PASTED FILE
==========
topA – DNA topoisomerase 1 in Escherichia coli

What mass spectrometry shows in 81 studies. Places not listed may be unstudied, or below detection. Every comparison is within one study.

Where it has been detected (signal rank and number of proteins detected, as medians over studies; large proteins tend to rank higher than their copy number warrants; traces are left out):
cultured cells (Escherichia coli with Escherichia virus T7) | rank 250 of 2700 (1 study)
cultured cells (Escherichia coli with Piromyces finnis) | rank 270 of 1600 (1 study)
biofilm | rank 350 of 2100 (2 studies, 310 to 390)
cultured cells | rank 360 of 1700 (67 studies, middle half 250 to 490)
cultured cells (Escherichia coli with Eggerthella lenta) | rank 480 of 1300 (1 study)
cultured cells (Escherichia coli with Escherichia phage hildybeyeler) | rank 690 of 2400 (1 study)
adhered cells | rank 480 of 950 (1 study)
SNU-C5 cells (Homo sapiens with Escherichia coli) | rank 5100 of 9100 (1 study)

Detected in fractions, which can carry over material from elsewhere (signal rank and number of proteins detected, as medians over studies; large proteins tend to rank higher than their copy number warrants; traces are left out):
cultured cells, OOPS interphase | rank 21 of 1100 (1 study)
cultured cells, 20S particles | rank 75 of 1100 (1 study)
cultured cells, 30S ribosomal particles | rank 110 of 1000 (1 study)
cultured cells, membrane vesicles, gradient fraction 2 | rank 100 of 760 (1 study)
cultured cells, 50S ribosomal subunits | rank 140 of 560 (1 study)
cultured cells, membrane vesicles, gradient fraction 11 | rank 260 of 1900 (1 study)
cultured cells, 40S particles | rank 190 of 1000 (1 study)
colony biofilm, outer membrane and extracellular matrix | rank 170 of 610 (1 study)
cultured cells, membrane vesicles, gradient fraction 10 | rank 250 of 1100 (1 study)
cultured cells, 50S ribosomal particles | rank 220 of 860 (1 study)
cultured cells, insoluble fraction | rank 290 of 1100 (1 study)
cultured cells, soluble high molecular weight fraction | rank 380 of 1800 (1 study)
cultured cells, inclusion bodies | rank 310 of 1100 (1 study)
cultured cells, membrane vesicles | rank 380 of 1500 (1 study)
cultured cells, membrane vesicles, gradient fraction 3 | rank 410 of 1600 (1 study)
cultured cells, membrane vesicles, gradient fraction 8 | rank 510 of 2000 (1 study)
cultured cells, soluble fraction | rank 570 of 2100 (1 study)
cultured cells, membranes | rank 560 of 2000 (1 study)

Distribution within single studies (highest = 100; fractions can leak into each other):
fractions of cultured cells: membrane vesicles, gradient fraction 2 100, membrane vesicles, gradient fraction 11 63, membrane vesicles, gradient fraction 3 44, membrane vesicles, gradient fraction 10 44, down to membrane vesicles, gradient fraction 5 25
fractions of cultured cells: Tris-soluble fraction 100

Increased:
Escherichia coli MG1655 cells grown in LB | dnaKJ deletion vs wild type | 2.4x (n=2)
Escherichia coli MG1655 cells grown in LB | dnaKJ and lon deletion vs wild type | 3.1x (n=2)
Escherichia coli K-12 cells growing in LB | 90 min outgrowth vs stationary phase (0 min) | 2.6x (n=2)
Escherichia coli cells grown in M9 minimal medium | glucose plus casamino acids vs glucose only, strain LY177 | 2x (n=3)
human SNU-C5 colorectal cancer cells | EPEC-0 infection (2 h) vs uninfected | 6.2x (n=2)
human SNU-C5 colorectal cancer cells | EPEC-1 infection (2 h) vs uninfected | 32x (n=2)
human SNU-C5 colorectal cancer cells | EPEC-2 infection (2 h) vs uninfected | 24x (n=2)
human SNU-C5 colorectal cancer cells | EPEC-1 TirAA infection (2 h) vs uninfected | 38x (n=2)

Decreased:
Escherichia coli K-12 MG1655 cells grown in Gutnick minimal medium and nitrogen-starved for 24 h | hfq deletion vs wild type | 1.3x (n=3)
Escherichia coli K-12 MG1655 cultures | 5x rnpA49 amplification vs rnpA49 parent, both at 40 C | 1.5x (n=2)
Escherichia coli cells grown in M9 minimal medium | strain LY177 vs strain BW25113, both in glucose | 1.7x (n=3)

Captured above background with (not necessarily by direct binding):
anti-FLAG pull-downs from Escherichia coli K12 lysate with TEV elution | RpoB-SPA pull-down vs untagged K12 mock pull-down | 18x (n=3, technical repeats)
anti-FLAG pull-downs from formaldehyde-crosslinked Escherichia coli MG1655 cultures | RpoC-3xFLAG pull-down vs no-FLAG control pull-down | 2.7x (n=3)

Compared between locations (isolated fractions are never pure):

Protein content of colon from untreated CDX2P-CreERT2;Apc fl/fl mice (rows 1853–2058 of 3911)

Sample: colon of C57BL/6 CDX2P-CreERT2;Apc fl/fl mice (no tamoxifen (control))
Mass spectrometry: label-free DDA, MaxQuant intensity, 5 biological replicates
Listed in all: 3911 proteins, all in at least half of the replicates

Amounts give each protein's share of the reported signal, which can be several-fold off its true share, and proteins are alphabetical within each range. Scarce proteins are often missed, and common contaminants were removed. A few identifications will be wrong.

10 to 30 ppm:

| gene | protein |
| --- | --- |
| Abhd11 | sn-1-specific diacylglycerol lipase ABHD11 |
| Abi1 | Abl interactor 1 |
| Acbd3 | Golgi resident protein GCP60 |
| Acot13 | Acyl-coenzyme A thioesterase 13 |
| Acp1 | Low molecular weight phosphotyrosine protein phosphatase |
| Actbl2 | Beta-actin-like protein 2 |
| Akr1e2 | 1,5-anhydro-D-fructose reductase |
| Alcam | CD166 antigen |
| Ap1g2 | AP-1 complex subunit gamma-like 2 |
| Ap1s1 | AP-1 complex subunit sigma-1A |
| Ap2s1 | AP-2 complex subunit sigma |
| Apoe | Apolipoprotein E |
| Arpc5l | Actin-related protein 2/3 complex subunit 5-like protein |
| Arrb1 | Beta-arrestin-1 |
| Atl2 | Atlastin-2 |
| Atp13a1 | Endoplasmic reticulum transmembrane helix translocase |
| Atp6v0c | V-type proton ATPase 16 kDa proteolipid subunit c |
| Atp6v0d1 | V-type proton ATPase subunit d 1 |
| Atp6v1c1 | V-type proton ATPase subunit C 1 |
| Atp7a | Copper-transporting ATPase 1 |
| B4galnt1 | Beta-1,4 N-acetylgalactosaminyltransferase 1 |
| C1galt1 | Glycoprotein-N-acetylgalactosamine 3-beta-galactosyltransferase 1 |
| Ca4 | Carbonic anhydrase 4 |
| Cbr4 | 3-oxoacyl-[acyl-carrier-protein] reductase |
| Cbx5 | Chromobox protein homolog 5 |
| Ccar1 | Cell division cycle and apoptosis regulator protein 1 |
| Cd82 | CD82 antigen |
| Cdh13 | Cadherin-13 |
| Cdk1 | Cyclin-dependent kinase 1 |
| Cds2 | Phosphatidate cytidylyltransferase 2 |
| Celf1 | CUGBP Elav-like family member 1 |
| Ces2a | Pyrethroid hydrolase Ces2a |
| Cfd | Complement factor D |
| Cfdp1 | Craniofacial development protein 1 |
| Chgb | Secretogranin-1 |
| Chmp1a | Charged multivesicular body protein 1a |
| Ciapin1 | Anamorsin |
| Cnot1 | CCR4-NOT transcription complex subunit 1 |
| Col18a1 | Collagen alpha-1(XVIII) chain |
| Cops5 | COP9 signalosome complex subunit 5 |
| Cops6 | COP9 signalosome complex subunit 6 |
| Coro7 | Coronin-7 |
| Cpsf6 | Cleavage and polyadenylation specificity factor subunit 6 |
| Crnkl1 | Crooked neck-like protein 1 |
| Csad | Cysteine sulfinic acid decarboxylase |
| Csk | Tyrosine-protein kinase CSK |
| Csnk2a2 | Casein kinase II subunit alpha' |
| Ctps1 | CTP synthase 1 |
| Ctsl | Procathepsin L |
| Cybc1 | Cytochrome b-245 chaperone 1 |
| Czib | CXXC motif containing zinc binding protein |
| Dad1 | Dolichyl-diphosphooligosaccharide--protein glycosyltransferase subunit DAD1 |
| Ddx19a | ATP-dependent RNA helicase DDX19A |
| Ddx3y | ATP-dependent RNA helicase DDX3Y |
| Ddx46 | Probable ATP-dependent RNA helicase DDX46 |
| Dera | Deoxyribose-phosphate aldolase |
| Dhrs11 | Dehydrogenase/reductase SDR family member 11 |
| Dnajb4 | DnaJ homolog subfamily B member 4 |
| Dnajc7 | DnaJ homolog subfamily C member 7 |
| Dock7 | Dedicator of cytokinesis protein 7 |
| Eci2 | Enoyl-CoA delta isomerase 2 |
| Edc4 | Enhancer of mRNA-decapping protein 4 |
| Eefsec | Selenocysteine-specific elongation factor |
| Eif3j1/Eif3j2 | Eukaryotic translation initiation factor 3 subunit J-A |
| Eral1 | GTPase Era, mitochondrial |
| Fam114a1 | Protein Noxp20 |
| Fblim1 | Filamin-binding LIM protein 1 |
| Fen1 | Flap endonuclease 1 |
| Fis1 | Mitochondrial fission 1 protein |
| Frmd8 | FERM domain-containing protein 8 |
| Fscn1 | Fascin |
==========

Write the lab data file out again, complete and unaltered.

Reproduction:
topA – DNA topoisomerase 1 in Escherichia coli

What mass spectrometry shows in 81 studies. Places not listed may be unstudied, or below detection. Every comparison is within one study.

Where it has been detected (signal rank and number of proteins detected, as medians over studies; large proteins tend to rank higher than their copy number warrants; traces are left out):
cultured cells (Escherichia coli with Escherichia virus T7) | rank 250 of 2700 (1 study)
cultured cells (Escherichia coli with Piromyces finnis) | rank 270 of 1600 (1 study)
biofilm | rank 350 of 2100 (2 studies, 310 to 390)
cultured cells | rank 360 of 1700 (67 studies, middle half 250 to 490)
cultured cells (Escherichia coli with Eggerthella lenta) | rank 480 of 1300 (1 study)
cultured cells (Escherichia coli with Escherichia phage hildybeyeler) | rank 690 of 2400 (1 study)
adhered cells | rank 480 of 950 (1 study)
SNU-C5 cells (Homo sapiens with Escherichia coli) | rank 5100 of 9100 (1 study)

Detected in fractions, which can carry over material from elsewhere (signal rank and number of proteins detected, as medians over studies; large proteins tend to rank higher than their copy number warrants; traces are left out):
cultured cells, OOPS interphase | rank 21 of 1100 (1 study)
cultured cells, 20S particles | rank 75 of 1100 (1 study)
cultured cells, 30S ribosomal particles | rank 110 of 1000 (1 study)
cultured cells, membrane vesicles, gradient fraction 2 | rank 100 of 760 (1 study)
cultured cells, 50S ribosomal subunits | rank 140 of 560 (1 study)
cultured cells, membrane vesicles, gradient fraction 11 | rank 260 of 1900 (1 study)
cultured cells, 40S particles | rank 190 of 1000 (1 study)
colony biofilm, outer membrane and extracellular matrix | rank 170 of 610 (1 study)
cultured cells, membrane vesicles, gradient fraction 10 | rank 250 of 1100 (1 study)
cultured cells, 50S ribosomal particles | rank 220 of 860 (1 study)
cultured cells, insoluble fraction | rank 290 of 1100 (1 study)
cultured cells, soluble high molecular weight fraction | rank 380 of 1800 (1 study)
cultured cells, inclusion bodies | rank 310 of 1100 (1 study)
cultured cells, membrane vesicles | rank 380 of 1500 (1 study)
cultured cells, membrane vesicles, gradient fraction 3 | rank 410 of 1600 (1 study)
cultured cells, membrane vesicles, gradient fraction 8 | rank 510 of 2000 (1 study)
cultured cells, soluble fraction | rank 570 of 2100 (1 study)
cultured cells, membranes | rank 560 of 2000 (1 study)

Distribution within single studies (highest = 100; fractions can leak into each other):
fractions of cultured cells: membrane vesicles, gradient fraction 2 100, membrane vesicles, gradient fraction 11 63, membrane vesicles, gradient fraction 3 44, membrane vesicles, gradient fraction 10 44, down to membrane vesicles, gradient fraction 5 25
fractions of cultured cells: Tris-soluble fraction 100

Increased:
Escherichia coli MG1655 cells grown in LB | dnaKJ deletion vs wild type | 2.4x (n=2)
Escherichia coli MG1655 cells grown in LB | dnaKJ and lon deletion vs wild type | 3.1x (n=2)
Escherichia coli K-12 cells growing in LB | 90 min outgrowth vs stationary phase (0 min) | 2.6x (n=2)
Escherichia coli cells grown in M9 minimal medium | glucose plus casamino acids vs glucose only, strain LY177 | 2x (n=3)
human SNU-C5 colorectal cancer cells | EPEC-0 infection (2 h) vs uninfected | 6.2x (n=2)
human SNU-C5 colorectal cancer cells | EPEC-1 infection (2 h) vs uninfected | 32x (n=2)
human SNU-C5 colorectal cancer cells | EPEC-2 infection (2 h) vs uninfected | 24x (n=2)
human SNU-C5 colorectal cancer cells | EPEC-1 TirAA infection (2 h) vs uninfected | 38x (n=2)

Decreased:
Escherichia coli K-12 MG1655 cells grown in Gutnick minimal medium and nitrogen-starved for 24 h | hfq deletion vs wild type | 1.3x (n=3)
Escherichia coli K-12 MG1655 cultures | 5x rnpA49 amplification vs rnpA49 parent, both at 40 C | 1.5x (n=2)
Escherichia coli cells grown in M9 minimal medium | strain LY177 vs strain BW25113, both in glucose | 1.7x (n=3)

Captured above background with (not necessarily by direct binding):
anti-FLAG pull-downs from Escherichia coli K12 lysate with TEV elution | RpoB-SPA pull-down vs untagged K12 mock pull-down | 18x (n=3, technical repeats)
anti-FLAG pull-downs from formaldehyde-crosslinked Escherichia coli MG1655 cultures | RpoC-3xFLAG pull-down vs no-FLAG control pull-down | 2.7x (n=3)

Compared between locations (isolated fractions are never pure):

Protein content of colon from untreated CDX2P-CreERT2;Apc fl/fl mice (rows 1853–2058 of 3911)

Sample: colon of C57BL/6 CDX2P-CreERT2;Apc fl/fl mice (no tamoxifen (control))
Mass spectrometry: label-free DDA, MaxQuant intensity, 5 biological replicates
Listed in all: 3911 proteins, all in at least half of the replicates

Amounts give each protein's share of the reported signal, which can be several-fold off its true share, and proteins are alphabetical within each range. Scarce proteins are often missed, and common contaminants were removed. A few identifications will be wrong.

10 to 30 ppm:

| gene | protein |
| --- | --- |
| Abhd11 | sn-1-specific diacylglycerol lipase ABHD11 |
| Abi1 | Abl interactor 1 |
| Acbd3 | Golgi resident protein GCP60 |
| Acot13 | Acyl-coenzyme A thioesterase 13 |
| Acp1 | Low molecular weight phosphotyrosine protein phosphatase |
| Actbl2 | Beta-actin-like protein 2 |
| Akr1e2 | 1,5-anhydro-D-fructose reductase |
| Alcam | CD166 antigen |
| Ap1g2 | AP-1 complex subunit gamma-like 2 |
| Ap1s1 | AP-1 complex subunit sigma-1A |
| Ap2s1 | AP-2 complex subunit sigma |
| Apoe | Apolipoprotein E |
| Arpc5l | Actin-related protein 2/3 complex subunit 5-like protein |
| Arrb1 | Beta-arrestin-1 |
| Atl2 | Atlastin-2 |
| Atp13a1 | Endoplasmic reticulum transmembrane helix translocase |
| Atp6v0c | V-type proton ATPase 16 kDa proteolipid subunit c |
| Atp6v0d1 | V-type proton ATPase subunit d 1 |
| Atp6v1c1 | V-type proton ATPase subunit C 1 |
| Atp7a | Copper-transporting ATPase 1 |
| B4galnt1 | Beta-1,4 N-acetylgalactosaminyltransferase 1 |
| C1galt1 | Glycoprotein-N-acetylgalactosamine 3-beta-galactosyltransferase 1 |
| Ca4 | Carbonic anhydrase 4 |
| Cbr4 | 3-oxoacyl-[acyl-carrier-protein] reductase |
| Cbx5 | Chromobox protein homolog 5 |
| Ccar1 | Cell division cycle and apoptosis regulator protein 1 |
| Cd82 | CD82 antigen |
| Cdh13 | Cadherin-13 |
| Cdk1 | Cyclin-dependent kinase 1 |
| Cds2 | Phosphatidate cytidylyltransferase 2 |
| Celf1 | CUGBP Elav-like family member 1 |
| Ces2a | Pyrethroid hydrolase Ces2a |
| Cfd | Complement factor D |
| Cfdp1 | Craniofacial development protein 1 |
| Chgb | Secretogranin-1 |
| Chmp1a | Charged multivesicular body protein 1a |
| Ciapin1 | Anamorsin |
| Cnot1 | CCR4-NOT transcription complex subunit 1 |
| Col18a1 | Collagen alpha-1(XVIII) chain |
| Cops5 | COP9 signalosome complex subunit 5 |
| Cops6 | COP9 signalosome complex subunit 6 |
| Coro7 | Coronin-7 |
| Cpsf6 | Cleavage and polyadenylation specificity factor subunit 6 |
| Crnkl1 | Crooked neck-like protein 1 |
| Csad | Cysteine sulfinic acid decarboxylase |
| Csk | Tyrosine-protein kinase CSK |
| Csnk2a2 | Casein kinase II subunit alpha' |
| Ctps1 | CTP synthase 1 |
| Ctsl | Procathepsin L |
| Cybc1 | Cytochrome b-245 chaperone 1 |
| Czib | CXXC motif containing zinc binding protein |
| Dad1 | Dolichyl-diphosphooligosaccharide--protein glycosyltransferase subunit DAD1 |
| Ddx19a | ATP-dependent RNA helicase DDX19A |
| Ddx3y | ATP-dependent RNA helicase DDX3Y |
| Ddx46 | Probable ATP-dependent RNA helicase DDX46 |
| Dera | Deoxyribose-phosphate aldolase |
| Dhrs11 | Dehydrogenase/reductase SDR family member 11 |
| Dnajb4 | DnaJ homolog subfamily B member 4 |
| Dnajc7 | DnaJ homolog subfamily C member 7 |
| Dock7 | Dedicator of cytokinesis protein 7 |
| Eci2 | Enoyl-CoA delta isomerase 2 |
| Edc4 | Enhancer of mRNA-decapping protein 4 |
| Eefsec | Selenocysteine-specific elongation factor |
| Eif3j1/Eif3j2 | Eukaryotic translation initiation factor 3 subunit J-A |
| Eral1 | GTPase Era, mitochondrial |
| Fam114a1 | Protein Noxp20 |
| Fblim1 | Filamin-binding LIM protein 1 |
| Fen1 | Flap endonuclease 1 |
| Fis1 | Mitochondrial fission 1 protein |
| Frmd8 | FERM domain-containing protein 8 |
| Fscn1 | Fascin |